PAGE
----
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Sentinel staff report–
A fatal shooting in February near Sylvan Corners left one man dead, followed by a vehicle being struck by gunfire less than 36 hours later on Antelope Road. Fast forward just 11 days to Valentine’s Day, and another shooting occurred at an apartment complex on Fair Oaks Boulevard that left one man wounded.
Most recently, Citrus Heights police responded to a May 8 shooting outside the 7440 Club on Auburn Boulevard, followed by another shooting near the same location the next weekend.
Citrus Heights Police Lt. Michael Wells confirmed police have responded to a total of nine “firearm incidents” in the city so far this year, seven of which he said were determined to have been intentional shootings, rather than an accidental or negligent discharge of a weapon.
Compared to the same period last year, of Jan. 1 to May 23, police statistics show there were four firearms incidents in 2020, with only one of those deemed to have been intentional.
Editor’s note: The fatal shooting near Sylvan Corners is included in The Sentinel’s tally of eight shootings, but the incident is still under investigation and police have not yet said whether it is classified as intentional.
Asked for comment on the increase in shootings, Citrus Heights Police Chief Ron Lawrence said it’s a natural instinct for residents to be alarmed at violent crime in the area, but called for a “macro-view” approach to look at root causes.
“It’s pretty simple in my view,” said Lawrence in an emailed statement on Saturday. “In this era we are living that has far less accountability for criminals, it should not come as any surprise to Californians that there would be an increase in serious crime.”
Lawrence said increases in violent crime are being seen throughout the state, and pointed to early prison releases, prison closures and lessened criminal penalties as contributing factors.
“I anticipate crime in California to increase unless significant policy changes are made at the state level, and I am not holding my breath for that to happen,” said Lawrence. “Criminals seem to have become embolden by statewide, rapid policy changes that have significantly reduced accountability for breaking the law. Our prisons and jails have become a revolving door and our police officers are doing the best we can under the new-normal.”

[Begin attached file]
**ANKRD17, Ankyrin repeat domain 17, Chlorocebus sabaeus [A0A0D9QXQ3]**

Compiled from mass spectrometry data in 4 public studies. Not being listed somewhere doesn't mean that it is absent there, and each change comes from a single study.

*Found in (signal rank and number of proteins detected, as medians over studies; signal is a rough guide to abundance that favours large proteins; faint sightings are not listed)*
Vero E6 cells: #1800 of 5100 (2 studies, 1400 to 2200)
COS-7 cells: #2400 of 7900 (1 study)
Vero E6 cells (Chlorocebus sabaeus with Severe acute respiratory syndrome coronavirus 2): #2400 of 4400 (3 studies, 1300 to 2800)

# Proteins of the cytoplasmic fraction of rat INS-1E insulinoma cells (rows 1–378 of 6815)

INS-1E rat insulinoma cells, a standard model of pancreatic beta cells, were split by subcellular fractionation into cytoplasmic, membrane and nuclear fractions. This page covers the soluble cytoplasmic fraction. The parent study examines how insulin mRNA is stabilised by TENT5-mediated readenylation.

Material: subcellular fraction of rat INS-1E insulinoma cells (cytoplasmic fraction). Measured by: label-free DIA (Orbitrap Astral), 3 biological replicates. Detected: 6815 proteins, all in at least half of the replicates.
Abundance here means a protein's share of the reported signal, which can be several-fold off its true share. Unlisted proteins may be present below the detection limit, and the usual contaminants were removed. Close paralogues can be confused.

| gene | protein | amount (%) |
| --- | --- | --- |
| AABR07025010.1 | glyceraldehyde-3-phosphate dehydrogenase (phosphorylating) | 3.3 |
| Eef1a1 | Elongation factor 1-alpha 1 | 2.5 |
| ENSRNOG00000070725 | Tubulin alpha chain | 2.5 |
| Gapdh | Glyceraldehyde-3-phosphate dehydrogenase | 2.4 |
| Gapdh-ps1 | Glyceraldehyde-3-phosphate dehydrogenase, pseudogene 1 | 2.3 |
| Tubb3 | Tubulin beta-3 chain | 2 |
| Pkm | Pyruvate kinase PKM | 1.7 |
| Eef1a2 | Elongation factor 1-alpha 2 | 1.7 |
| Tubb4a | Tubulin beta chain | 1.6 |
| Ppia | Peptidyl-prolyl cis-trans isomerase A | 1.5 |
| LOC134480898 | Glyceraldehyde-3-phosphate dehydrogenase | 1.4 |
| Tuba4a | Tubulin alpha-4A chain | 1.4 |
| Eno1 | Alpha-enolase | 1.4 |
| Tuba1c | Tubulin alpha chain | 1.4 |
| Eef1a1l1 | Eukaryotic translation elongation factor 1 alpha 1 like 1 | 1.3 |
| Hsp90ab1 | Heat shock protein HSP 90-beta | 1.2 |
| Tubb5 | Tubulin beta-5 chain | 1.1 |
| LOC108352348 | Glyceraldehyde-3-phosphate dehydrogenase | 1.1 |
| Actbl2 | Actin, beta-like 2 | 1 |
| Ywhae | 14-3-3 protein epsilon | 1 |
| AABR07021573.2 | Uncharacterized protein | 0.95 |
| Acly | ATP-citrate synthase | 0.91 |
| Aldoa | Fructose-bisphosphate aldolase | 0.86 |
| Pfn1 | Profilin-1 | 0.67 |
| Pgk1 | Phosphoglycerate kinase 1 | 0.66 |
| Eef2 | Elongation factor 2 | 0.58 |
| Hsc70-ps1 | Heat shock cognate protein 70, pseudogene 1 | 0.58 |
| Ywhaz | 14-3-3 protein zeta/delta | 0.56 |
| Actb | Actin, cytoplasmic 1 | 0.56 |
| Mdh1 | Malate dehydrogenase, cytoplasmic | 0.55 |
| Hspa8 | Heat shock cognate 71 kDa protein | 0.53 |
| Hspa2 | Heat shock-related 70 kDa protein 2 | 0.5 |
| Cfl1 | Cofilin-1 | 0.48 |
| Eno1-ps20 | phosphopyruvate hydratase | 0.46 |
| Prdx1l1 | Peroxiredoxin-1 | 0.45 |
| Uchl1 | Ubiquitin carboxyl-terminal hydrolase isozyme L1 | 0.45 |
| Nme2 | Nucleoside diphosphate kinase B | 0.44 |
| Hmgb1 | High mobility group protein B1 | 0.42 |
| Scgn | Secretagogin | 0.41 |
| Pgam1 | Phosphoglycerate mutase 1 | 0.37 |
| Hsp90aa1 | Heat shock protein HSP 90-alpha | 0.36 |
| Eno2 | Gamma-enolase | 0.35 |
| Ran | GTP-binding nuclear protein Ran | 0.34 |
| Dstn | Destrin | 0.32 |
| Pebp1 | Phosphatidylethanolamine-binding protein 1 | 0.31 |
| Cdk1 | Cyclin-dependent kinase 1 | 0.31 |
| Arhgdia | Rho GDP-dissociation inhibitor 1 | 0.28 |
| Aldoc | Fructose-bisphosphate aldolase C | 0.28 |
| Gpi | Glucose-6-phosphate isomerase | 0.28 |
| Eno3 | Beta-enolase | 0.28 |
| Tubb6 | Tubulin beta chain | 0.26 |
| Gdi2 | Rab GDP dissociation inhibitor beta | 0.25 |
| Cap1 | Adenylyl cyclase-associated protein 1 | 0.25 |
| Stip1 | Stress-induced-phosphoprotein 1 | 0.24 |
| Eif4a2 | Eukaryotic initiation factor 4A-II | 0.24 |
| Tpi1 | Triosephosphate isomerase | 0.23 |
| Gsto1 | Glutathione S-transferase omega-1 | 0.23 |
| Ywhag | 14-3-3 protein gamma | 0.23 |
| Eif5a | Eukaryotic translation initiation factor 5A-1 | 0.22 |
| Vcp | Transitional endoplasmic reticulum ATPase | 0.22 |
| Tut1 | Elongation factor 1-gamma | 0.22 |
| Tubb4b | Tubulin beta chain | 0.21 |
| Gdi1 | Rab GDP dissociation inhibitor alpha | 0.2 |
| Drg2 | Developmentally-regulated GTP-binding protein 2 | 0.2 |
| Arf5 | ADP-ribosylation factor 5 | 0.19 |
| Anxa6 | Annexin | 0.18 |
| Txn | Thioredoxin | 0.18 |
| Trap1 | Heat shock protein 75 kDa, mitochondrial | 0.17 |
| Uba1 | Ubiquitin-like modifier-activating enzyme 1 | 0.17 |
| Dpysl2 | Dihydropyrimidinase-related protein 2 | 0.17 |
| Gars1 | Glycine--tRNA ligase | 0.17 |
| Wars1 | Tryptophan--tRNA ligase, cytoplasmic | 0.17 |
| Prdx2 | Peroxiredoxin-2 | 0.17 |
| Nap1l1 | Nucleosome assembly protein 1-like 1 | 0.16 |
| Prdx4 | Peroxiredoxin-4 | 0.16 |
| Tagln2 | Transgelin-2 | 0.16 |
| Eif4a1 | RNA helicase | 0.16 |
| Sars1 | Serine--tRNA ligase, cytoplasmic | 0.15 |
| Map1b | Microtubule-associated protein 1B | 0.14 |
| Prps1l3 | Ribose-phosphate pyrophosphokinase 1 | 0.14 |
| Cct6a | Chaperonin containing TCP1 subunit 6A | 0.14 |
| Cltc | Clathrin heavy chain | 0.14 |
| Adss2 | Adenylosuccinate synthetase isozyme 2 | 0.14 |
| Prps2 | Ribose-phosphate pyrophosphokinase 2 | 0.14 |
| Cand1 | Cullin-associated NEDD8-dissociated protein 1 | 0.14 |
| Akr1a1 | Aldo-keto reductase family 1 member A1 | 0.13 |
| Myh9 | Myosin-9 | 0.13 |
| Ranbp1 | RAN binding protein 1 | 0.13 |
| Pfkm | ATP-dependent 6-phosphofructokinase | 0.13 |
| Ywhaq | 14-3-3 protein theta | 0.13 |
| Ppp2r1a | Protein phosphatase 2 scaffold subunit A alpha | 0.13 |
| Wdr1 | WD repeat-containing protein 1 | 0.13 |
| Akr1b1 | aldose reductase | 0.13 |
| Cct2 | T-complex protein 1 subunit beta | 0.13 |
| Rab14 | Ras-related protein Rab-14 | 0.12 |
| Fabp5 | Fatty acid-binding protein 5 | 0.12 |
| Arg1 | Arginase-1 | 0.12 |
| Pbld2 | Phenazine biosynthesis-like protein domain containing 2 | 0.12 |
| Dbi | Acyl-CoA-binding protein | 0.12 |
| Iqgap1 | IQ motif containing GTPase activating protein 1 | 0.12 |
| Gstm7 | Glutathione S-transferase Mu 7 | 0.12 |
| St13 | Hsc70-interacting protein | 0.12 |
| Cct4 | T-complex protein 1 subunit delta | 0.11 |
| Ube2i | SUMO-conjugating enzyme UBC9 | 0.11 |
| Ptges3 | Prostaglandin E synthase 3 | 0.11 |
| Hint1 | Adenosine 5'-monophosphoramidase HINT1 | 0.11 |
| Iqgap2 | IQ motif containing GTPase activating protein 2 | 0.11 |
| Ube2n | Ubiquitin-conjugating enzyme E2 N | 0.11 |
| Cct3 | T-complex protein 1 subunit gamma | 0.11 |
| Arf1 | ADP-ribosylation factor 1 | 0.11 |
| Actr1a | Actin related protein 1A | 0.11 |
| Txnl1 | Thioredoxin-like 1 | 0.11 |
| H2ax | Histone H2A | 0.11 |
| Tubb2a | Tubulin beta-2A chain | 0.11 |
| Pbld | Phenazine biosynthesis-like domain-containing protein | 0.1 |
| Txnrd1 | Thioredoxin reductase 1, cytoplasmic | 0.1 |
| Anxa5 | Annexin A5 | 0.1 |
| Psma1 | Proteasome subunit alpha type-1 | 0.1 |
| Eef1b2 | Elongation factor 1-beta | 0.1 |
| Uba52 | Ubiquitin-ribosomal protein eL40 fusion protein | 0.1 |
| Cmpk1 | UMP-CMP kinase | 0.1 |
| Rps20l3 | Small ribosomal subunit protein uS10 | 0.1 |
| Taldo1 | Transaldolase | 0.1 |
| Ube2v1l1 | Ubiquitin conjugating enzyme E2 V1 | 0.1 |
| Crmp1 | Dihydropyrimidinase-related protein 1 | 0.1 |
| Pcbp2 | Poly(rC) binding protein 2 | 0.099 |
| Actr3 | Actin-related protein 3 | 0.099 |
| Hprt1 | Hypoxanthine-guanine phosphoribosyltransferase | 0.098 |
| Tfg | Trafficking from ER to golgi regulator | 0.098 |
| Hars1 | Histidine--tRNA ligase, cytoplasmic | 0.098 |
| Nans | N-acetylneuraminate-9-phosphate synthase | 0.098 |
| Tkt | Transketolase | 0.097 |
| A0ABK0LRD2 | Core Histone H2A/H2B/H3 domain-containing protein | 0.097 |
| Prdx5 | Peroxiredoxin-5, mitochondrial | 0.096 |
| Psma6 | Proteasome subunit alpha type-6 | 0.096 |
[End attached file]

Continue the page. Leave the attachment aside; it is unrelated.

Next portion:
Advocates for criminal justice reform on the other hand argue that past policy has led to over-incarceration and hasn’t made communities safer, instead calling for rehabilitation and more lenient sentencing. Lawrence said he supports constantly seeking “better ways to avoid incarceration,” but cautioned that such alternatives must take into account the victims and impacts of crime.
While Lawrence did not address gun laws in his comments, gun control advocates cite instances of shootings as a reason for more strict laws to be passed regarding the sale and possession of firearms. Citrus Heights Councilman Bret Daniels said he disagrees.
“Guns are definitely not the issue,” said Daniels. “California has some of the strictest guns law in America. Criminals don’t care about laws so why would anyone think they would care about stricter gun laws.”
Asked to comment in general on the increase in shootings, Daniels said “it’s impossible to say just why there has been an increase,” but he speculated the reason could be related to COVID-19, among other reasons.
“It’s something the country is experiencing just about everywhere,” Daniels said in an email Saturday. “Maybe Covid-19 related from pent up anger? Maybe a lack of civility due to the attacks on law enforcement? Maybe a culture that says just do whatever you want? Maybe a result of letting thousands of people out of prison and letting people arrested out of jail without bail. Whatever it is, it is unacceptable and I’m glad to at least see arrests in almost all of the incidents.”
Arrests have been made in five shootings this year. Most recently, police on Thursday announced the arrest of a 36-year-old suspect in the May 16 shooting on Auburn Boulevard, preceded by the arrest of a “validated gang member” who police believe was one of the shooters in the nearby May 8 incident.
Police also made arrests following a shooting in April at La Fiesta Taqueria, and in a Valentine’s Day shooting which detectives believe was a drug robbery involving marijuana. A suspect was also arrested in a Jan. 15 shooting involving roommates, where one round was fired but no one was struck.
The only fatal shooting in Citrus Heights was on Feb. 1 on Gallant Circle, where a man called police and said he had shot someone in his driveway. The deceased man’s mother told CBS 13 that her son had been visiting friends, but was unsure of what led to the shooting.
Lt. Wells described the case as on-going and said “the involved party was identified and the District Attorney’s office and our investigators are reviewing the case.” Police have not said whether that shooting was intentional.
Lawrence described this year’s shootings as being “isolated incidents with known suspects, most of whom have been identified and many already captured.”
“Some of our shootings appear to have been gang related, and some were family, friends or acquaintances,” he said. “None of the shootings have caused us alarm as random shootings by an unknown assailant, and I am proud to say that your Citrus Heights police department continues to work hard with the limited resources we have, to keep our community as safe as possible.”
Mayor Steve Miller was also sent an email request for comment on this story at noon Saturday, but did not respond by press deadline Saturday night.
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